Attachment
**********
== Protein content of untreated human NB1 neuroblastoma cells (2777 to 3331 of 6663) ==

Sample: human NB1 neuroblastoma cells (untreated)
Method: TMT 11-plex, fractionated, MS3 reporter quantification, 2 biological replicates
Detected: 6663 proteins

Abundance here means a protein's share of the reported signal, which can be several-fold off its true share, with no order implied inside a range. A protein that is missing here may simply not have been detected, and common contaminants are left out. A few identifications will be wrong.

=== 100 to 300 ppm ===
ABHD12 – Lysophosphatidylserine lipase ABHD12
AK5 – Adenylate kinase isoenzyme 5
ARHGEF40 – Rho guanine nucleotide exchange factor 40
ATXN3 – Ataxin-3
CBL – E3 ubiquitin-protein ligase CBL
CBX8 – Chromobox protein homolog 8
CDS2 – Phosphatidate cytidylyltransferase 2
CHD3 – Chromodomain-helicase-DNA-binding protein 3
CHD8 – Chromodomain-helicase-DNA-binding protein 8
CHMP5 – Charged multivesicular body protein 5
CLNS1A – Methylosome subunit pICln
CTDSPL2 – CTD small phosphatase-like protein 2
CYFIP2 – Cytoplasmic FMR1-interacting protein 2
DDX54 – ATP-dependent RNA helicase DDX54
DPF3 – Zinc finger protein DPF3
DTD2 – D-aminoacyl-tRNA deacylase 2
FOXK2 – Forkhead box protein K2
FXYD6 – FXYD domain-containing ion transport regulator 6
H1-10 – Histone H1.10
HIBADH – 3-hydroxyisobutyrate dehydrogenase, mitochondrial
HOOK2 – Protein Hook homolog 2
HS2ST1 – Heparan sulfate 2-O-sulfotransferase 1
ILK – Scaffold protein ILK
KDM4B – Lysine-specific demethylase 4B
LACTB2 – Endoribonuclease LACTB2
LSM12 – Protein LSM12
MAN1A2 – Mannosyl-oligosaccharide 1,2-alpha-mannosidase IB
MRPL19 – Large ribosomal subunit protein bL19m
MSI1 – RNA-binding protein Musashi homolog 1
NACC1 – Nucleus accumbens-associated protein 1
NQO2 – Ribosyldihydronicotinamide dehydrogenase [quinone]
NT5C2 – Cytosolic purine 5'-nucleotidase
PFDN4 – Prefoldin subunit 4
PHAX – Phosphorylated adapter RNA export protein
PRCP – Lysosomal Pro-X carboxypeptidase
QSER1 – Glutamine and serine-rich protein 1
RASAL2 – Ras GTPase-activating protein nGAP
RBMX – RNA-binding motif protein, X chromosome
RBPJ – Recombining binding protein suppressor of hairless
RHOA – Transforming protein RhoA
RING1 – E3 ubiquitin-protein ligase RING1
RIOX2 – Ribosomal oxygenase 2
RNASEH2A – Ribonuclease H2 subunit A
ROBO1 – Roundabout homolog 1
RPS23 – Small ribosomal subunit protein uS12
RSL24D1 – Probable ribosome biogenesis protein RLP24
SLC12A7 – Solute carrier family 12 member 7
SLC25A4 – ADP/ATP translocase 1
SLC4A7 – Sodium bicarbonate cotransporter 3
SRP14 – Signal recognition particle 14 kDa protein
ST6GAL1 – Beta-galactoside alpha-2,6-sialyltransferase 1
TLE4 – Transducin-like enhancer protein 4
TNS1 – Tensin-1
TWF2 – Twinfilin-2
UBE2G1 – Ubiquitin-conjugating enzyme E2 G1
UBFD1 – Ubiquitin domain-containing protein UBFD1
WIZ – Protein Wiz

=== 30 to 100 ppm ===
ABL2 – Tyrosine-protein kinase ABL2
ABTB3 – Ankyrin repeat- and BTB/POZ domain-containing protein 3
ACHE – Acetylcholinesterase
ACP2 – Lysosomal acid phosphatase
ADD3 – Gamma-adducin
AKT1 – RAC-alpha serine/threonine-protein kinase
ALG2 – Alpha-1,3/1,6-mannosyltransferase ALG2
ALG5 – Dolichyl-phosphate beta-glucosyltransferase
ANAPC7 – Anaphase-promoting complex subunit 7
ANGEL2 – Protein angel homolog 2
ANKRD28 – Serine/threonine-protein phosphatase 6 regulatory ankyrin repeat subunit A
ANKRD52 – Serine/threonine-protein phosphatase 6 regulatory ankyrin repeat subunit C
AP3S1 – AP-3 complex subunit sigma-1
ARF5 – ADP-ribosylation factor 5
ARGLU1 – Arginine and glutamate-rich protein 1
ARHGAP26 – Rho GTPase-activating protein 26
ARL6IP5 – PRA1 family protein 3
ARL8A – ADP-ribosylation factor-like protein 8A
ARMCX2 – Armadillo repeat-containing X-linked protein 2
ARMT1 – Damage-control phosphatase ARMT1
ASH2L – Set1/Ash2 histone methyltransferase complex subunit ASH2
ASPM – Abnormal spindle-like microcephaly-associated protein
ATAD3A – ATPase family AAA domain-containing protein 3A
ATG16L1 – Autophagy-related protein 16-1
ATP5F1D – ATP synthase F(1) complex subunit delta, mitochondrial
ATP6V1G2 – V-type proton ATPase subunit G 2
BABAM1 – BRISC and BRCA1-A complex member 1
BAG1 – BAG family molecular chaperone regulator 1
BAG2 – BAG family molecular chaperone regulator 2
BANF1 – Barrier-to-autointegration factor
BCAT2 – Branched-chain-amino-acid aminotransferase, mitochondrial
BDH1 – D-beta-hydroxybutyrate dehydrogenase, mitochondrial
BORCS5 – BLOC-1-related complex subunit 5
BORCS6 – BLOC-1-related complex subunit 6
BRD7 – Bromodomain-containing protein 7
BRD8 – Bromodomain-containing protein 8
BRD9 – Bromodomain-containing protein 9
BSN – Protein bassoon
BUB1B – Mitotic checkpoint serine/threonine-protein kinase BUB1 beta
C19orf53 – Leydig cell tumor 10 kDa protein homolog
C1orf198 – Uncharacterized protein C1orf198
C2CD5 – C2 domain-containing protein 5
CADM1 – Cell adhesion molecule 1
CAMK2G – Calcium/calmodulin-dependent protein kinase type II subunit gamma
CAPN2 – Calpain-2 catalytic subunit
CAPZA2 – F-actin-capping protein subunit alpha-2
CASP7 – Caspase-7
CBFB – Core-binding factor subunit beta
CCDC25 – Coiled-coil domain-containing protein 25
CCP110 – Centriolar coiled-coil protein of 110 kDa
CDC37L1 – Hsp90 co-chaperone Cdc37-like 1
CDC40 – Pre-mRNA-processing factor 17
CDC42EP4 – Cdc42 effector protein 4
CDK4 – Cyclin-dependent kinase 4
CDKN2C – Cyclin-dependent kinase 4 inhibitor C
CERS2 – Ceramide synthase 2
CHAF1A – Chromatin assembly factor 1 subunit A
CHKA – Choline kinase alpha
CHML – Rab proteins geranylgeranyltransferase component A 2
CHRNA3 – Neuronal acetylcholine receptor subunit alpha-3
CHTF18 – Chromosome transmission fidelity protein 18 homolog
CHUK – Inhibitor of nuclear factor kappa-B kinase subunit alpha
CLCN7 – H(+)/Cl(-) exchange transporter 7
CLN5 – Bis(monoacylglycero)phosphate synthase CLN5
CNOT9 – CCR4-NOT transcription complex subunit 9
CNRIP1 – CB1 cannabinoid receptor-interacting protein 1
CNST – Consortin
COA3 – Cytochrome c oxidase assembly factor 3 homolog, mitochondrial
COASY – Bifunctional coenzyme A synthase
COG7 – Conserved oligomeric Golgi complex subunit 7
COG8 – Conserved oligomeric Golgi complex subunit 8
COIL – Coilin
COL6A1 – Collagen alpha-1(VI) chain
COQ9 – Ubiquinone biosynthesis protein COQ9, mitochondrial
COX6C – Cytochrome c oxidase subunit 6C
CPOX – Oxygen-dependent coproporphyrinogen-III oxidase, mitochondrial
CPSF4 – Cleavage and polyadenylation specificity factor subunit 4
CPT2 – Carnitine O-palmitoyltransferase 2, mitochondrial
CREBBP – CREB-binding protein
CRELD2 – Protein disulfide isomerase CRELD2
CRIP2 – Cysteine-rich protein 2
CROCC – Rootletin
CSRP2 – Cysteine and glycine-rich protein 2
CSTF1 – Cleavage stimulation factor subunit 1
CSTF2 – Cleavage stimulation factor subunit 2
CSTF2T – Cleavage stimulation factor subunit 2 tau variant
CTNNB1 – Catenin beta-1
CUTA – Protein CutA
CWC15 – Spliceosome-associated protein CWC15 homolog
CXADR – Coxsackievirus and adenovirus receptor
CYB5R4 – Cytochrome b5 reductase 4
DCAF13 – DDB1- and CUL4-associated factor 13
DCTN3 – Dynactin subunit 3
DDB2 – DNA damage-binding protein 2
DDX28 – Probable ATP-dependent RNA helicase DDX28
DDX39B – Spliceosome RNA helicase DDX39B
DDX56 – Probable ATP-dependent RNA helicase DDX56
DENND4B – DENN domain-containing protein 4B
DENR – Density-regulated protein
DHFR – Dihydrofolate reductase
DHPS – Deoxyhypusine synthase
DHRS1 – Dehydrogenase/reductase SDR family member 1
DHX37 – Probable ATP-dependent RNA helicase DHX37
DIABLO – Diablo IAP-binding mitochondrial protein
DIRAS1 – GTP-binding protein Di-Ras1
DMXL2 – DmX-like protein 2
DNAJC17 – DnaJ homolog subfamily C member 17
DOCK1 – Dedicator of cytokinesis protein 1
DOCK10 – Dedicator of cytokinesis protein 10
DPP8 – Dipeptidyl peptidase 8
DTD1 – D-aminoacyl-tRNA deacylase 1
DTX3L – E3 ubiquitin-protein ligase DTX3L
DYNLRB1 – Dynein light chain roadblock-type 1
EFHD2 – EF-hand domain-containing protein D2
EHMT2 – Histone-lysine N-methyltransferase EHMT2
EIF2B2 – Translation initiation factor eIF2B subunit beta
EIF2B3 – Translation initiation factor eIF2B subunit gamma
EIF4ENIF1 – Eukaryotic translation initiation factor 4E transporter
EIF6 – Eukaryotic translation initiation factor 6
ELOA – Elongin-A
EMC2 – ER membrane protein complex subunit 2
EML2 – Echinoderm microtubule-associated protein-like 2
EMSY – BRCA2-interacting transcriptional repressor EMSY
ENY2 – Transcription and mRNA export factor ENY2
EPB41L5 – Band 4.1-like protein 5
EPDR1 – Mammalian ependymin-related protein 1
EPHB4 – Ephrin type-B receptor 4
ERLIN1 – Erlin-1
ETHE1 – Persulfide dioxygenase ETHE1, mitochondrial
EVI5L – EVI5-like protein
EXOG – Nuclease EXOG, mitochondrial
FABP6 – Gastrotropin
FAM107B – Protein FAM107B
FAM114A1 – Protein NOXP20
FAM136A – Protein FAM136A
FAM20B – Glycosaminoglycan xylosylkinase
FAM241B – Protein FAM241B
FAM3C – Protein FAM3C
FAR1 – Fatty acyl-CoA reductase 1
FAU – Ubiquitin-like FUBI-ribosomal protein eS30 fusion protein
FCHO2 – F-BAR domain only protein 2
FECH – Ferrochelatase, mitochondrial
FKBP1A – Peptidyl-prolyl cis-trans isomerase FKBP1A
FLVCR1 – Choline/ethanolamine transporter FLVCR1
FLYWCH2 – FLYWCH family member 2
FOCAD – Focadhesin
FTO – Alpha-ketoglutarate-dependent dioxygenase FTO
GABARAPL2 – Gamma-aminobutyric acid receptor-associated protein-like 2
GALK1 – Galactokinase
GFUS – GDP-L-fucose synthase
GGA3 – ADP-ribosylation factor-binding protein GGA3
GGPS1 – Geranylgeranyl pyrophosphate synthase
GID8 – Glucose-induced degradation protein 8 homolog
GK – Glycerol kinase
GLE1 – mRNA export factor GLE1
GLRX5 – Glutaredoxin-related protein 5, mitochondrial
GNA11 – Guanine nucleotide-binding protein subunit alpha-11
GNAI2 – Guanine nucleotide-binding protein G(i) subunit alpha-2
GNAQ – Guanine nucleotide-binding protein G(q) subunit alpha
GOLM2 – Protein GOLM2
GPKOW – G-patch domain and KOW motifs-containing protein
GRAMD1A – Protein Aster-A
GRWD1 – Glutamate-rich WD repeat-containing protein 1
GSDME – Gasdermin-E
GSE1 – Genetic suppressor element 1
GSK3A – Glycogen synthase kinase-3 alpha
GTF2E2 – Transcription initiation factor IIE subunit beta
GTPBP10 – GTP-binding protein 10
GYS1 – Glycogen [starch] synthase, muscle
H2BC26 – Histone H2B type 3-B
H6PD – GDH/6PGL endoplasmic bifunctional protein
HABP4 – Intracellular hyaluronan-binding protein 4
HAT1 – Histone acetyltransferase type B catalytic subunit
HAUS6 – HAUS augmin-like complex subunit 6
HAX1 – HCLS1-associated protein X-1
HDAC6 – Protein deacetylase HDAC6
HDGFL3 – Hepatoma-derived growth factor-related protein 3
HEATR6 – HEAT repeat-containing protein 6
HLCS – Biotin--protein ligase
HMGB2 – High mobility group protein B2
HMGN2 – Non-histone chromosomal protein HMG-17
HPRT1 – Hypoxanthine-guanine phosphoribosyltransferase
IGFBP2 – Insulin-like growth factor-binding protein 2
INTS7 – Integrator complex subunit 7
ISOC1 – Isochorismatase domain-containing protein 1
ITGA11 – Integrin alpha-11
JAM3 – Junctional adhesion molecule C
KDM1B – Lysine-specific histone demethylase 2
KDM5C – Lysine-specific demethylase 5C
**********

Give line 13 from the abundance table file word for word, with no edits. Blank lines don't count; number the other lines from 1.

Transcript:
CDS2 – Phosphatidate cytidylyltransferase 2